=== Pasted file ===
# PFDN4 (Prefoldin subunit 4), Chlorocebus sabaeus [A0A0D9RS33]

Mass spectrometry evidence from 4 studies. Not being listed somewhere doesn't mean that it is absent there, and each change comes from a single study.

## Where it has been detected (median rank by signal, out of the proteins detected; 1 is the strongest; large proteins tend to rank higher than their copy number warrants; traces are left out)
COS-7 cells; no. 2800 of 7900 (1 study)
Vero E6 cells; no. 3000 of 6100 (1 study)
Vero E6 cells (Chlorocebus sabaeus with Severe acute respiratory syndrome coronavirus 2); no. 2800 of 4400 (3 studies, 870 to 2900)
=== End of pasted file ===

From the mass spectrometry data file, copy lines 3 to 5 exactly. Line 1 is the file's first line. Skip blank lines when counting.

## Where it has been detected (median rank by signal, out of the proteins detected; 1 is the strongest; large proteins tend to rank higher than their copy number warrants; traces are left out)
COS-7 cells; no. 2800 of 7900 (1 study)
Vero E6 cells; no. 3000 of 6100 (1 study)